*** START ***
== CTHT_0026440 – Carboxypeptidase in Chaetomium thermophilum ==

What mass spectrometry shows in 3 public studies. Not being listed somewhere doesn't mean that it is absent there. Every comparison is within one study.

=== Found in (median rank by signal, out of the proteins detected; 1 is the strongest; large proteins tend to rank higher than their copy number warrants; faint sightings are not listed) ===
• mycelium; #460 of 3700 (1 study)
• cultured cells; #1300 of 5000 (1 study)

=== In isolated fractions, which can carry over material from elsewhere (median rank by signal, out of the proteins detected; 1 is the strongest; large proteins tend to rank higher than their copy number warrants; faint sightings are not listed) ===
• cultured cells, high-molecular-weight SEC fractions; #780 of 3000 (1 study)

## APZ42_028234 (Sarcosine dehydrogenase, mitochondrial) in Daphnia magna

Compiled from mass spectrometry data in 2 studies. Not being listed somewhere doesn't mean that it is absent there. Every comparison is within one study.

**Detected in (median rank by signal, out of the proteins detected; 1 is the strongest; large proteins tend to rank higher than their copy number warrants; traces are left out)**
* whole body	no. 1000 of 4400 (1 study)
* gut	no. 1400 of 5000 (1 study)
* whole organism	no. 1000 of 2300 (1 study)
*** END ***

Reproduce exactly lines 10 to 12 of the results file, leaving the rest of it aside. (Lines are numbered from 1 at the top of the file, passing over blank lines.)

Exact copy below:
**Detected in (median rank by signal, out of the proteins detected; 1 is the strongest; large proteins tend to rank higher than their copy number warrants; traces are left out)**
* whole body	no. 1000 of 4400 (1 study)
* gut	no. 1400 of 5000 (1 study)